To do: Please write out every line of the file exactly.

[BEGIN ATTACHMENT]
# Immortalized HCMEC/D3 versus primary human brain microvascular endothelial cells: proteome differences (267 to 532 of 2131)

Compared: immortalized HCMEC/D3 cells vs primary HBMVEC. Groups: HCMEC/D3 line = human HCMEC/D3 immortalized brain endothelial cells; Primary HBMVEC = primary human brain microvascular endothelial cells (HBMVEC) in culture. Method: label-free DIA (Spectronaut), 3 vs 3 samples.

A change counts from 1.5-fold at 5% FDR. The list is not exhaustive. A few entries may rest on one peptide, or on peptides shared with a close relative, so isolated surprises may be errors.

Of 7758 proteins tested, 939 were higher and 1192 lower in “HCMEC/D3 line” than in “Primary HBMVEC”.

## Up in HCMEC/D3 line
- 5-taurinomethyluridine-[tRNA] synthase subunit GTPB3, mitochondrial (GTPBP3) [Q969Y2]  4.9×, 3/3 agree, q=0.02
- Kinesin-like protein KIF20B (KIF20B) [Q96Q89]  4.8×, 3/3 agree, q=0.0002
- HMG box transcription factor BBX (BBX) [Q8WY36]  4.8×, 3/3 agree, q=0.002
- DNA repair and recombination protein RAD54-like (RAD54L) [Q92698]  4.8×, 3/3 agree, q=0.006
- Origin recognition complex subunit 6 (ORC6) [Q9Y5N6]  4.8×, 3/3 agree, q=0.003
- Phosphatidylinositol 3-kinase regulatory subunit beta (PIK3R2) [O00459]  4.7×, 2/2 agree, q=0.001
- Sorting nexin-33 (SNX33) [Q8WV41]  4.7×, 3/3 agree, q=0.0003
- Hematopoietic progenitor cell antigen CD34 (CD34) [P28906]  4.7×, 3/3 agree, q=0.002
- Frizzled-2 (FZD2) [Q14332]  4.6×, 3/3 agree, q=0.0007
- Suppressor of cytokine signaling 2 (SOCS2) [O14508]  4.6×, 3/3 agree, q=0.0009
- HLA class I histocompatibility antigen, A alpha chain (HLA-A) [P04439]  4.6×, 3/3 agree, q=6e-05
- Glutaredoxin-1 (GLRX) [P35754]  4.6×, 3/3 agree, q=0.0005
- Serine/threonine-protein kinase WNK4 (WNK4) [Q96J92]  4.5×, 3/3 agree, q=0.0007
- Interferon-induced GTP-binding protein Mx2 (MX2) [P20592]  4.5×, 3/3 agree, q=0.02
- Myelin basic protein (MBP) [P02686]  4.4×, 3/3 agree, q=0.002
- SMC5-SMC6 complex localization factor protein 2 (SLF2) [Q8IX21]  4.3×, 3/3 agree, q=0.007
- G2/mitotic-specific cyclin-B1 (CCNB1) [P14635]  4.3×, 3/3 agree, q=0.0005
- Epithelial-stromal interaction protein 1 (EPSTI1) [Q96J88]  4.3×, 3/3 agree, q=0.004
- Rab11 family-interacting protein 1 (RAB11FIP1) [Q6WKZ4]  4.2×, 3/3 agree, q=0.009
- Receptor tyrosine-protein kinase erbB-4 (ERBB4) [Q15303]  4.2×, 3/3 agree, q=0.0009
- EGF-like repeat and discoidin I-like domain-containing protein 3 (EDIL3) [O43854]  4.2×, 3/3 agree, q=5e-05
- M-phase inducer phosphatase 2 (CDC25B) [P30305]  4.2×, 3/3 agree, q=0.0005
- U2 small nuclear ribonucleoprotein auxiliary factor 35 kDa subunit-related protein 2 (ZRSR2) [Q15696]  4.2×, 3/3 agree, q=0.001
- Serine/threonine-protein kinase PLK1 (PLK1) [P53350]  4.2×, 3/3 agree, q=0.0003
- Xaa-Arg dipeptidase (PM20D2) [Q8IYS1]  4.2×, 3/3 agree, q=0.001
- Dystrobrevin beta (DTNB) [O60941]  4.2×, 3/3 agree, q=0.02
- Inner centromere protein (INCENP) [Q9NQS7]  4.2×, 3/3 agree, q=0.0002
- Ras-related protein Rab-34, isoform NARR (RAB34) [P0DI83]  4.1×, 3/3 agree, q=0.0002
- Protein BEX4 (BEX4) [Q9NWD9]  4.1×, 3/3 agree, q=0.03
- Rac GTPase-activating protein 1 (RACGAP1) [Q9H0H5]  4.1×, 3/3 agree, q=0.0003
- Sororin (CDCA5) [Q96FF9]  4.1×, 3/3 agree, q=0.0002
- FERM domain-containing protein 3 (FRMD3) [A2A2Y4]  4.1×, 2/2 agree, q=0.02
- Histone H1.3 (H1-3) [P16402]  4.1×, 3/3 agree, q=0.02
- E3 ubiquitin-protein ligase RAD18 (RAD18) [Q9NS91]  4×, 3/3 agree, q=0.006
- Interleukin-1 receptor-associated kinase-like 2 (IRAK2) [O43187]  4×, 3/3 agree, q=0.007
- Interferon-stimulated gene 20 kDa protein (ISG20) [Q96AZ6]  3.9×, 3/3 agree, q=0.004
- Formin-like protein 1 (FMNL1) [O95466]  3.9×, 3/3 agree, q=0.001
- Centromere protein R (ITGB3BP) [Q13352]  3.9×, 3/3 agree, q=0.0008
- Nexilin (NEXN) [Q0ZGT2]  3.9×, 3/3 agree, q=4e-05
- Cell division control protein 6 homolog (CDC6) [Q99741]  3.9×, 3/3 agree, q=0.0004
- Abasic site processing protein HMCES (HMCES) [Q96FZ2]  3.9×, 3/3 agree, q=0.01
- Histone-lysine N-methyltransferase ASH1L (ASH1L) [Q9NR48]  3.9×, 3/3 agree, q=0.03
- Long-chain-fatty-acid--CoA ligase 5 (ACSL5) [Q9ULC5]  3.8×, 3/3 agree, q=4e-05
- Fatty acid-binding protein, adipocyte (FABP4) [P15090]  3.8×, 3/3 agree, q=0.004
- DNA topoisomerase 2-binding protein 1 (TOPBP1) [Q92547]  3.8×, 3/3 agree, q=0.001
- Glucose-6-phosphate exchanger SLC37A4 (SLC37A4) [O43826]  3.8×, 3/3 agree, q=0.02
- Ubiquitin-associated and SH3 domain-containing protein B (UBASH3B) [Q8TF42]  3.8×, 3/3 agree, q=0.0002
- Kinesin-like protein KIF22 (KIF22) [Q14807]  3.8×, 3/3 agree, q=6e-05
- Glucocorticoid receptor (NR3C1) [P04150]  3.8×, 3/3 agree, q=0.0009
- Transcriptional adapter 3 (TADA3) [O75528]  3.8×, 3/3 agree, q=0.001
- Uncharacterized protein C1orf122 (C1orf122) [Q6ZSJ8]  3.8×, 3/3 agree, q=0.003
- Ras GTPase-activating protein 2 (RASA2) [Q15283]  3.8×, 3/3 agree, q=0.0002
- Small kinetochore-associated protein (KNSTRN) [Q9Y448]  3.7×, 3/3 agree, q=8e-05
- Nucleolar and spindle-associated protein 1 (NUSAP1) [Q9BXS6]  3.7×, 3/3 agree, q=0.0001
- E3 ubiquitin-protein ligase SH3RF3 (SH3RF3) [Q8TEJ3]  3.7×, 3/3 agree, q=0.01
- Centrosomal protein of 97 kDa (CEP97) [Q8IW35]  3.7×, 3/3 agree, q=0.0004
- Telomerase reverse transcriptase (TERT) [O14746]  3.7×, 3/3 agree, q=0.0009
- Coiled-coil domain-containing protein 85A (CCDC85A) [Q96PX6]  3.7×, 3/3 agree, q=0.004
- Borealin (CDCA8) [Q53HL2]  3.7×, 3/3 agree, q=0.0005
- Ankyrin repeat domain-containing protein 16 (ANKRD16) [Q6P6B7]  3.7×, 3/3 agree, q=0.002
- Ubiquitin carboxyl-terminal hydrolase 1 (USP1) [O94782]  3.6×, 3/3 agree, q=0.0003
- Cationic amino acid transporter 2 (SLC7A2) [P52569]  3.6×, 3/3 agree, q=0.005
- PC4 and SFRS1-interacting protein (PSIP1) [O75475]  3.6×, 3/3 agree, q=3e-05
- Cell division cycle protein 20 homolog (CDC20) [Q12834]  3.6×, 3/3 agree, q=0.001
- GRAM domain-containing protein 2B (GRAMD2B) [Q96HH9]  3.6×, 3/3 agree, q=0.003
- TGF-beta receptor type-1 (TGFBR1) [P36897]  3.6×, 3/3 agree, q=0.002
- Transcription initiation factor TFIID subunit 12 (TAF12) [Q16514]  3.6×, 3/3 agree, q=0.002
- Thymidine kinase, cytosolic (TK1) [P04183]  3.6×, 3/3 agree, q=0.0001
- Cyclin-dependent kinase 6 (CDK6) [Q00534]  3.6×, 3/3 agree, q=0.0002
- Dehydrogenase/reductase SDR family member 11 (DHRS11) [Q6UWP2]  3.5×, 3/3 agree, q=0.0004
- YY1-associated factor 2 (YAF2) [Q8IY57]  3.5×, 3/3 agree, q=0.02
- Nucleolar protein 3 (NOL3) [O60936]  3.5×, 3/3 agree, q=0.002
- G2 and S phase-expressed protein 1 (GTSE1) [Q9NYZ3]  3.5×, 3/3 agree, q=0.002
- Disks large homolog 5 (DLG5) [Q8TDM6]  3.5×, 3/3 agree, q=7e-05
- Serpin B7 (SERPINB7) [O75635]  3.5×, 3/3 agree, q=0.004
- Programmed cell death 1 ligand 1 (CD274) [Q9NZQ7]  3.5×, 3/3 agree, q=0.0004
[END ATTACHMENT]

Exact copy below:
# Immortalized HCMEC/D3 versus primary human brain microvascular endothelial cells: proteome differences (267 to 532 of 2131)

Compared: immortalized HCMEC/D3 cells vs primary HBMVEC. Groups: HCMEC/D3 line = human HCMEC/D3 immortalized brain endothelial cells; Primary HBMVEC = primary human brain microvascular endothelial cells (HBMVEC) in culture. Method: label-free DIA (Spectronaut), 3 vs 3 samples.

A change counts from 1.5-fold at 5% FDR. The list is not exhaustive. A few entries may rest on one peptide, or on peptides shared with a close relative, so isolated surprises may be errors.

Of 7758 proteins tested, 939 were higher and 1192 lower in “HCMEC/D3 line” than in “Primary HBMVEC”.

## Up in HCMEC/D3 line
- 5-taurinomethyluridine-[tRNA] synthase subunit GTPB3, mitochondrial (GTPBP3) [Q969Y2]  4.9×, 3/3 agree, q=0.02
- Kinesin-like protein KIF20B (KIF20B) [Q96Q89]  4.8×, 3/3 agree, q=0.0002
- HMG box transcription factor BBX (BBX) [Q8WY36]  4.8×, 3/3 agree, q=0.002
- DNA repair and recombination protein RAD54-like (RAD54L) [Q92698]  4.8×, 3/3 agree, q=0.006
- Origin recognition complex subunit 6 (ORC6) [Q9Y5N6]  4.8×, 3/3 agree, q=0.003
- Phosphatidylinositol 3-kinase regulatory subunit beta (PIK3R2) [O00459]  4.7×, 2/2 agree, q=0.001
- Sorting nexin-33 (SNX33) [Q8WV41]  4.7×, 3/3 agree, q=0.0003
- Hematopoietic progenitor cell antigen CD34 (CD34) [P28906]  4.7×, 3/3 agree, q=0.002
- Frizzled-2 (FZD2) [Q14332]  4.6×, 3/3 agree, q=0.0007
- Suppressor of cytokine signaling 2 (SOCS2) [O14508]  4.6×, 3/3 agree, q=0.0009
- HLA class I histocompatibility antigen, A alpha chain (HLA-A) [P04439]  4.6×, 3/3 agree, q=6e-05
- Glutaredoxin-1 (GLRX) [P35754]  4.6×, 3/3 agree, q=0.0005
- Serine/threonine-protein kinase WNK4 (WNK4) [Q96J92]  4.5×, 3/3 agree, q=0.0007
- Interferon-induced GTP-binding protein Mx2 (MX2) [P20592]  4.5×, 3/3 agree, q=0.02
- Myelin basic protein (MBP) [P02686]  4.4×, 3/3 agree, q=0.002
- SMC5-SMC6 complex localization factor protein 2 (SLF2) [Q8IX21]  4.3×, 3/3 agree, q=0.007
- G2/mitotic-specific cyclin-B1 (CCNB1) [P14635]  4.3×, 3/3 agree, q=0.0005
- Epithelial-stromal interaction protein 1 (EPSTI1) [Q96J88]  4.3×, 3/3 agree, q=0.004
- Rab11 family-interacting protein 1 (RAB11FIP1) [Q6WKZ4]  4.2×, 3/3 agree, q=0.009
- Receptor tyrosine-protein kinase erbB-4 (ERBB4) [Q15303]  4.2×, 3/3 agree, q=0.0009
- EGF-like repeat and discoidin I-like domain-containing protein 3 (EDIL3) [O43854]  4.2×, 3/3 agree, q=5e-05
- M-phase inducer phosphatase 2 (CDC25B) [P30305]  4.2×, 3/3 agree, q=0.0005
- U2 small nuclear ribonucleoprotein auxiliary factor 35 kDa subunit-related protein 2 (ZRSR2) [Q15696]  4.2×, 3/3 agree, q=0.001
- Serine/threonine-protein kinase PLK1 (PLK1) [P53350]  4.2×, 3/3 agree, q=0.0003
- Xaa-Arg dipeptidase (PM20D2) [Q8IYS1]  4.2×, 3/3 agree, q=0.001
- Dystrobrevin beta (DTNB) [O60941]  4.2×, 3/3 agree, q=0.02
- Inner centromere protein (INCENP) [Q9NQS7]  4.2×, 3/3 agree, q=0.0002
- Ras-related protein Rab-34, isoform NARR (RAB34) [P0DI83]  4.1×, 3/3 agree, q=0.0002
- Protein BEX4 (BEX4) [Q9NWD9]  4.1×, 3/3 agree, q=0.03
- Rac GTPase-activating protein 1 (RACGAP1) [Q9H0H5]  4.1×, 3/3 agree, q=0.0003
- Sororin (CDCA5) [Q96FF9]  4.1×, 3/3 agree, q=0.0002
- FERM domain-containing protein 3 (FRMD3) [A2A2Y4]  4.1×, 2/2 agree, q=0.02
- Histone H1.3 (H1-3) [P16402]  4.1×, 3/3 agree, q=0.02
- E3 ubiquitin-protein ligase RAD18 (RAD18) [Q9NS91]  4×, 3/3 agree, q=0.006
- Interleukin-1 receptor-associated kinase-like 2 (IRAK2) [O43187]  4×, 3/3 agree, q=0.007
- Interferon-stimulated gene 20 kDa protein (ISG20) [Q96AZ6]  3.9×, 3/3 agree, q=0.004
- Formin-like protein 1 (FMNL1) [O95466]  3.9×, 3/3 agree, q=0.001
- Centromere protein R (ITGB3BP) [Q13352]  3.9×, 3/3 agree, q=0.0008
- Nexilin (NEXN) [Q0ZGT2]  3.9×, 3/3 agree, q=4e-05
- Cell division control protein 6 homolog (CDC6) [Q99741]  3.9×, 3/3 agree, q=0.0004
- Abasic site processing protein HMCES (HMCES) [Q96FZ2]  3.9×, 3/3 agree, q=0.01
- Histone-lysine N-methyltransferase ASH1L (ASH1L) [Q9NR48]  3.9×, 3/3 agree, q=0.03
- Long-chain-fatty-acid--CoA ligase 5 (ACSL5) [Q9ULC5]  3.8×, 3/3 agree, q=4e-05
- Fatty acid-binding protein, adipocyte (FABP4) [P15090]  3.8×, 3/3 agree, q=0.004
- DNA topoisomerase 2-binding protein 1 (TOPBP1) [Q92547]  3.8×, 3/3 agree, q=0.001
- Glucose-6-phosphate exchanger SLC37A4 (SLC37A4) [O43826]  3.8×, 3/3 agree, q=0.02
- Ubiquitin-associated and SH3 domain-containing protein B (UBASH3B) [Q8TF42]  3.8×, 3/3 agree, q=0.0002
- Kinesin-like protein KIF22 (KIF22) [Q14807]  3.8×, 3/3 agree, q=6e-05
- Glucocorticoid receptor (NR3C1) [P04150]  3.8×, 3/3 agree, q=0.0009
- Transcriptional adapter 3 (TADA3) [O75528]  3.8×, 3/3 agree, q=0.001
- Uncharacterized protein C1orf122 (C1orf122) [Q6ZSJ8]  3.8×, 3/3 agree, q=0.003
- Ras GTPase-activating protein 2 (RASA2) [Q15283]  3.8×, 3/3 agree, q=0.0002
- Small kinetochore-associated protein (KNSTRN) [Q9Y448]  3.7×, 3/3 agree, q=8e-05
- Nucleolar and spindle-associated protein 1 (NUSAP1) [Q9BXS6]  3.7×, 3/3 agree, q=0.0001
- E3 ubiquitin-protein ligase SH3RF3 (SH3RF3) [Q8TEJ3]  3.7×, 3/3 agree, q=0.01
- Centrosomal protein of 97 kDa (CEP97) [Q8IW35]  3.7×, 3/3 agree, q=0.0004
- Telomerase reverse transcriptase (TERT) [O14746]  3.7×, 3/3 agree, q=0.0009
- Coiled-coil domain-containing protein 85A (CCDC85A) [Q96PX6]  3.7×, 3/3 agree, q=0.004
- Borealin (CDCA8) [Q53HL2]  3.7×, 3/3 agree, q=0.0005
- Ankyrin repeat domain-containing protein 16 (ANKRD16) [Q6P6B7]  3.7×, 3/3 agree, q=0.002
- Ubiquitin carboxyl-terminal hydrolase 1 (USP1) [O94782]  3.6×, 3/3 agree, q=0.0003
- Cationic amino acid transporter 2 (SLC7A2) [P52569]  3.6×, 3/3 agree, q=0.005
- PC4 and SFRS1-interacting protein (PSIP1) [O75475]  3.6×, 3/3 agree, q=3e-05
- Cell division cycle protein 20 homolog (CDC20) [Q12834]  3.6×, 3/3 agree, q=0.001
- GRAM domain-containing protein 2B (GRAMD2B) [Q96HH9]  3.6×, 3/3 agree, q=0.003
- TGF-beta receptor type-1 (TGFBR1) [P36897]  3.6×, 3/3 agree, q=0.002
- Transcription initiation factor TFIID subunit 12 (TAF12) [Q16514]  3.6×, 3/3 agree, q=0.002
- Thymidine kinase, cytosolic (TK1) [P04183]  3.6×, 3/3 agree, q=0.0001
- Cyclin-dependent kinase 6 (CDK6) [Q00534]  3.6×, 3/3 agree, q=0.0002
- Dehydrogenase/reductase SDR family member 11 (DHRS11) [Q6UWP2]  3.5×, 3/3 agree, q=0.0004
- YY1-associated factor 2 (YAF2) [Q8IY57]  3.5×, 3/3 agree, q=0.02
- Nucleolar protein 3 (NOL3) [O60936]  3.5×, 3/3 agree, q=0.002
- G2 and S phase-expressed protein 1 (GTSE1) [Q9NYZ3]  3.5×, 3/3 agree, q=0.002
- Disks large homolog 5 (DLG5) [Q8TDM6]  3.5×, 3/3 agree, q=7e-05
- Serpin B7 (SERPINB7) [O75635]  3.5×, 3/3 agree, q=0.004
- Programmed cell death 1 ligand 1 (CD274) [Q9NZQ7]  3.5×, 3/3 agree, q=0.0004